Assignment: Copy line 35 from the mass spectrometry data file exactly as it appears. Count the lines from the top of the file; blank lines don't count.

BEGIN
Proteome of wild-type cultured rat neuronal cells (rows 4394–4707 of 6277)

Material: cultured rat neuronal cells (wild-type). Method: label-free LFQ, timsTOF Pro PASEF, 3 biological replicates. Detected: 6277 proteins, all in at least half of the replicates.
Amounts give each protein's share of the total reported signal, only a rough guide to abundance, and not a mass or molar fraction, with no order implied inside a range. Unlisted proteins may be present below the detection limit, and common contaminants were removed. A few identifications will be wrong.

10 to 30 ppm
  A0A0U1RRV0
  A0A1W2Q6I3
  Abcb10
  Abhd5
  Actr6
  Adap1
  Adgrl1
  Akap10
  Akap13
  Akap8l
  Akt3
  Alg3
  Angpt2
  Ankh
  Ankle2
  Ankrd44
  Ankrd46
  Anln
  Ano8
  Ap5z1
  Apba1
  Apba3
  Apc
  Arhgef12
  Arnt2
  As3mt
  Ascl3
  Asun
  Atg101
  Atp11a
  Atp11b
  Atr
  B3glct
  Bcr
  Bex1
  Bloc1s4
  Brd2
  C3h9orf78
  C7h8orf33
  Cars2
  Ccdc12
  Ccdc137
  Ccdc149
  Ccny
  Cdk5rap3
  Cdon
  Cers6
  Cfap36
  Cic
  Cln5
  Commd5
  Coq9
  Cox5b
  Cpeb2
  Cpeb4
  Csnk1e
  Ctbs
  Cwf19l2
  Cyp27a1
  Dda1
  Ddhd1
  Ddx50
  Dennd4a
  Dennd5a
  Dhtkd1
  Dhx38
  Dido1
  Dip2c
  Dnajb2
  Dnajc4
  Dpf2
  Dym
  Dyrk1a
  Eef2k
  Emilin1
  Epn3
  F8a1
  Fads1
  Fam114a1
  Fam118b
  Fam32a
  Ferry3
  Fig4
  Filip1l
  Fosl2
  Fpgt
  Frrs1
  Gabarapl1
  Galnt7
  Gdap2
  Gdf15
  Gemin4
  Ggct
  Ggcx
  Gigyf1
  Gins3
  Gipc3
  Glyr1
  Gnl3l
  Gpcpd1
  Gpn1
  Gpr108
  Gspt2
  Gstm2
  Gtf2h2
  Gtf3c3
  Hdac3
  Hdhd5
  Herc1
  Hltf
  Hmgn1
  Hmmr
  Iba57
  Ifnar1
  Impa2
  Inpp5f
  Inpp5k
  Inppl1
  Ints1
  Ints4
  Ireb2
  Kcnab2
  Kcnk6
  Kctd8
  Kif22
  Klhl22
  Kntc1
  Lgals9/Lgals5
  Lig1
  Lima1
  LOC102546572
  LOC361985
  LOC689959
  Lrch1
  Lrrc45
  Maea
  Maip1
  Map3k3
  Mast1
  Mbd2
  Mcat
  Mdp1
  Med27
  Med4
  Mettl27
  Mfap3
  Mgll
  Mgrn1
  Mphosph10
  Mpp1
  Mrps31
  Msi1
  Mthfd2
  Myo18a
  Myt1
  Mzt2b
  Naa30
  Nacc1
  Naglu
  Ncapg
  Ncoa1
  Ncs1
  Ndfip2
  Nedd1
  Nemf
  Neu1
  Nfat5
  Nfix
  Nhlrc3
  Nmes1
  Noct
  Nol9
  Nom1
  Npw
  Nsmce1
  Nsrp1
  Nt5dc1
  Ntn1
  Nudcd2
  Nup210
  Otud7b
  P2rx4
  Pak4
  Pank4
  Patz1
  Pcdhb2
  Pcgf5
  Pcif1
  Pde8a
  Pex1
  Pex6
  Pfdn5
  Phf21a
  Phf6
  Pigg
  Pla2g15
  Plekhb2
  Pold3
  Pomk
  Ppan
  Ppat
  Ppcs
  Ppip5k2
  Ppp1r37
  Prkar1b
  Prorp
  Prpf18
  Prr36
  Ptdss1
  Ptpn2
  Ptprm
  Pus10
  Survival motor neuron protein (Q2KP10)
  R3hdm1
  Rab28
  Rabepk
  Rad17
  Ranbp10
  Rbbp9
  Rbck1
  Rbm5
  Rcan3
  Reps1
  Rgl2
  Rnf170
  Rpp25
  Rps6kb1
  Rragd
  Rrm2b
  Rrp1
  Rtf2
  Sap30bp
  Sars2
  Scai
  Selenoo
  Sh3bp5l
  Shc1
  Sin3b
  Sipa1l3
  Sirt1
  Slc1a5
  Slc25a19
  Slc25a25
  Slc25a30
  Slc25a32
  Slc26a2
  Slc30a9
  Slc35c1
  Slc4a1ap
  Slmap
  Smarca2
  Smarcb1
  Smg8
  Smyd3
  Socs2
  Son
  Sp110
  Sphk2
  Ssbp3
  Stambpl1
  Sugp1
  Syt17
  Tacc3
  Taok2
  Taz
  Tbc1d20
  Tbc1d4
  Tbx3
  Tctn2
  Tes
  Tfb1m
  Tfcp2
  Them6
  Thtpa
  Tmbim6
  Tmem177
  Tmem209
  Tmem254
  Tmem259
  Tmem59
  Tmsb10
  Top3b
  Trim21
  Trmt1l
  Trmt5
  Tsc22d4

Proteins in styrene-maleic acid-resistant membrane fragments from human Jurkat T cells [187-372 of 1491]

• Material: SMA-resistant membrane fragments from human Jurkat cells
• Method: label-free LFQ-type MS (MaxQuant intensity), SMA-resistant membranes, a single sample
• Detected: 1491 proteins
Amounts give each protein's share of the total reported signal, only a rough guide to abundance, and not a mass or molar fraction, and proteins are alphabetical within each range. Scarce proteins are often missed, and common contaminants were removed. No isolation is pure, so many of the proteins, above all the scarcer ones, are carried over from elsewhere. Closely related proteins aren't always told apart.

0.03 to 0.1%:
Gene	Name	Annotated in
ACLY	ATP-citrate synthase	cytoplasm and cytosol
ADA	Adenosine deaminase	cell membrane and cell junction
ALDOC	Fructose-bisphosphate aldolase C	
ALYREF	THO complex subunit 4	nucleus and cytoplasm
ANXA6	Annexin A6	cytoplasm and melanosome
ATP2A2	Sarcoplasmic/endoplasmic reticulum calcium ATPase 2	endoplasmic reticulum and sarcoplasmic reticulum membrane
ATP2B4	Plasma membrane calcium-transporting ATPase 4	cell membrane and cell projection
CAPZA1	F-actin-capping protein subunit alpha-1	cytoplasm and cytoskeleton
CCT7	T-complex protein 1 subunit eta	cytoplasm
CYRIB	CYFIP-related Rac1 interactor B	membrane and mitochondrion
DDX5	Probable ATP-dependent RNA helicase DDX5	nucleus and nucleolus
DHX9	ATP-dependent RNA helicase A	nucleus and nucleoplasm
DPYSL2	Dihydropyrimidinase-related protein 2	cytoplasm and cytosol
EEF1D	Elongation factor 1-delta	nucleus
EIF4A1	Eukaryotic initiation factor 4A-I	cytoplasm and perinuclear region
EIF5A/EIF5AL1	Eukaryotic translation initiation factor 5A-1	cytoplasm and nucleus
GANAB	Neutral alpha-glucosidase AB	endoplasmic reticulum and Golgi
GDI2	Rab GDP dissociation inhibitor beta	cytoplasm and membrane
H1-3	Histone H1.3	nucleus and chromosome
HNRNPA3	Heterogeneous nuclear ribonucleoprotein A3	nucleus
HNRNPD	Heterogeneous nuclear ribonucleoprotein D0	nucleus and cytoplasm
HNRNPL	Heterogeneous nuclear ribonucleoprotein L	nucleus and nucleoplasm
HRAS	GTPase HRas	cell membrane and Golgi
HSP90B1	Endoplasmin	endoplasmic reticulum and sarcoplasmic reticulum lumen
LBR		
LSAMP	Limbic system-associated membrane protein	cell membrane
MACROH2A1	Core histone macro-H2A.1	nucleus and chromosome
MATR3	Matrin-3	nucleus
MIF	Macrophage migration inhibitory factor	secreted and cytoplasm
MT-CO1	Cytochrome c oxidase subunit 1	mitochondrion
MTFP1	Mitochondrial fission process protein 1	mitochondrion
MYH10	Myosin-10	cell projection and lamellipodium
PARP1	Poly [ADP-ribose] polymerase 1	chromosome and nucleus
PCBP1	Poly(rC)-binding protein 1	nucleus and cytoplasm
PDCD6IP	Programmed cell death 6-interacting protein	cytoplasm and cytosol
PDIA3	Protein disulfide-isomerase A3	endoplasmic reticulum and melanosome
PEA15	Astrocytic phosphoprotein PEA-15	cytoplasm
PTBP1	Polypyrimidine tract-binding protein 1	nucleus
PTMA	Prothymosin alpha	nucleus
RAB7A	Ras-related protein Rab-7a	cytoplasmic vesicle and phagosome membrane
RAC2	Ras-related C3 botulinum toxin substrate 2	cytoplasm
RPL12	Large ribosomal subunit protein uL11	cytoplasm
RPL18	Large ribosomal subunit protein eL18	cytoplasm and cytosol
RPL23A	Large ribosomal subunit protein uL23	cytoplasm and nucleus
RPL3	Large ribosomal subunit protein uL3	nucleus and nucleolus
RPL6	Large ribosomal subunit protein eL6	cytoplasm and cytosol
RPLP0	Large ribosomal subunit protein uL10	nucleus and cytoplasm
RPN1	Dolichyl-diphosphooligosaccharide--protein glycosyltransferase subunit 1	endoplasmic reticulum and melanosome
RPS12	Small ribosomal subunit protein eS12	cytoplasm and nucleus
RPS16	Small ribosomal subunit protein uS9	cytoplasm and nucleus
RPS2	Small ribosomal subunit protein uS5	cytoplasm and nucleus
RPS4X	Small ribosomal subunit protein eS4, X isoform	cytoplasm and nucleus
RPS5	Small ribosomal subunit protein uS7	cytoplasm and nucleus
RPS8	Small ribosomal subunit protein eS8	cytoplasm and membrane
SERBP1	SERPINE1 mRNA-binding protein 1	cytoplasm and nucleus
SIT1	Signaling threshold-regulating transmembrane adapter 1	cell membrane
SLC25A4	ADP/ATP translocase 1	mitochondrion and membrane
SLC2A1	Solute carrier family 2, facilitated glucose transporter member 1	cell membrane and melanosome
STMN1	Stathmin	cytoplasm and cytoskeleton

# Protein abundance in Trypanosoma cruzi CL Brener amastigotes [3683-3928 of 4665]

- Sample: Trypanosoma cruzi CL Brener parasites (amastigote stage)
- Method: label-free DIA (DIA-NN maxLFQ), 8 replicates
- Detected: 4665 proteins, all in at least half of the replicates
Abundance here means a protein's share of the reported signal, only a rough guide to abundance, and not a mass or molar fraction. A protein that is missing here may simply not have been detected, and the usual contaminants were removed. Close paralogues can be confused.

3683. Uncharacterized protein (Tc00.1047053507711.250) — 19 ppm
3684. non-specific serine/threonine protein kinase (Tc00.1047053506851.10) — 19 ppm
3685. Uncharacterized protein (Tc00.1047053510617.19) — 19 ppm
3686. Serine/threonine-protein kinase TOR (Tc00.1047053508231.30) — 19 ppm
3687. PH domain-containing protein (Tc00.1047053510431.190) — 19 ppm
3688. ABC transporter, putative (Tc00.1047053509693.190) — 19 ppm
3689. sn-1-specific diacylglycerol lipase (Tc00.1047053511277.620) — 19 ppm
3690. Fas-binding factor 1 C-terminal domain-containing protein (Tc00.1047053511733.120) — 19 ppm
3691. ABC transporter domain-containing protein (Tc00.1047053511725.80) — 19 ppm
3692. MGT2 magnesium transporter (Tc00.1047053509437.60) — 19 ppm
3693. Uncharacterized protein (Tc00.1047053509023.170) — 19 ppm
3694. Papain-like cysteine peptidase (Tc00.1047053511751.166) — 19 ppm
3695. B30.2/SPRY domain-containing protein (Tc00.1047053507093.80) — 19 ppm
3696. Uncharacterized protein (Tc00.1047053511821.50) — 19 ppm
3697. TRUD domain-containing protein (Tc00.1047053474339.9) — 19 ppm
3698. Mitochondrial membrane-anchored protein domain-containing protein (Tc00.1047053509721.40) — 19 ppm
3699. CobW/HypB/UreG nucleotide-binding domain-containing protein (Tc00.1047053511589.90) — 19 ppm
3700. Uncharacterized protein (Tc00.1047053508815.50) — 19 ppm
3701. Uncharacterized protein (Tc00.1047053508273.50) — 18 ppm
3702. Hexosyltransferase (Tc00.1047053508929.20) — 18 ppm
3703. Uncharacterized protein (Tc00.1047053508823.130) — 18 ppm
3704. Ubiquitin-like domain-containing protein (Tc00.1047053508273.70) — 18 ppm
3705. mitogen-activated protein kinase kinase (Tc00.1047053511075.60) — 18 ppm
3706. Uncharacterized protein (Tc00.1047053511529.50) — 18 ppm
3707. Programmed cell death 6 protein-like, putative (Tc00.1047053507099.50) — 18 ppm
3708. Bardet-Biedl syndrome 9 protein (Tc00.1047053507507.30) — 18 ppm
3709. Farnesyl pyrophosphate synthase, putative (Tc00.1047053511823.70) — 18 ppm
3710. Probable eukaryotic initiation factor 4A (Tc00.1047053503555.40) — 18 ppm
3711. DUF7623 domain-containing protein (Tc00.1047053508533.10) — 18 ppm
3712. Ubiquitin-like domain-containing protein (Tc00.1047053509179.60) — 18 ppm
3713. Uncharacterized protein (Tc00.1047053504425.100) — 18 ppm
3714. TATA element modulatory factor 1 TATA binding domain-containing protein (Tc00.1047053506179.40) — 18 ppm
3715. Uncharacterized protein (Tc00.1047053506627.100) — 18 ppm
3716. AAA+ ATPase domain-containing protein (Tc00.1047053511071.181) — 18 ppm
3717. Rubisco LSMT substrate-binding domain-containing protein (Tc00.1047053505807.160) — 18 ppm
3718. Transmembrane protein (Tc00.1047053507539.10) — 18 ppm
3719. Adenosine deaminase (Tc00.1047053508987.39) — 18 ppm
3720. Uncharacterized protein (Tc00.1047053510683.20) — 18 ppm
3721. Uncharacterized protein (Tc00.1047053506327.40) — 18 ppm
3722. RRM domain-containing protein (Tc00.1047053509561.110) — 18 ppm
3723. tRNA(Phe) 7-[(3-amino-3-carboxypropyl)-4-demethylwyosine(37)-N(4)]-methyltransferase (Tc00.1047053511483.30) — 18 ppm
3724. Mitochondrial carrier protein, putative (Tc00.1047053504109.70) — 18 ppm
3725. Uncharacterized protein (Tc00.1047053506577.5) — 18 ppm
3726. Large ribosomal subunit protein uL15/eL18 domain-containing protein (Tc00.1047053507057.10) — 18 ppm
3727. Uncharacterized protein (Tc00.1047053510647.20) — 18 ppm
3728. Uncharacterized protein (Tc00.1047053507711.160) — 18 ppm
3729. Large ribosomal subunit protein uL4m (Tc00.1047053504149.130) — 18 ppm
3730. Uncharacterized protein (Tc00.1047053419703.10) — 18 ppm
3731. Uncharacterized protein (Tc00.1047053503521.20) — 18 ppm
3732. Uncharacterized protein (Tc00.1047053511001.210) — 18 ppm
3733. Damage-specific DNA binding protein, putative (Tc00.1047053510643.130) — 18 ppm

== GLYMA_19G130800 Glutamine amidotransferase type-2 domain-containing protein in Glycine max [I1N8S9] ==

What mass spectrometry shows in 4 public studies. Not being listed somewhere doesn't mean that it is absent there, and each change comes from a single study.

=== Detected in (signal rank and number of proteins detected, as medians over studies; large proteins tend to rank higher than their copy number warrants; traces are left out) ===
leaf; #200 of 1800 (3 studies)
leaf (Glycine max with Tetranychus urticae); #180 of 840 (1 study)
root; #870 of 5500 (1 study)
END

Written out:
  Atp11b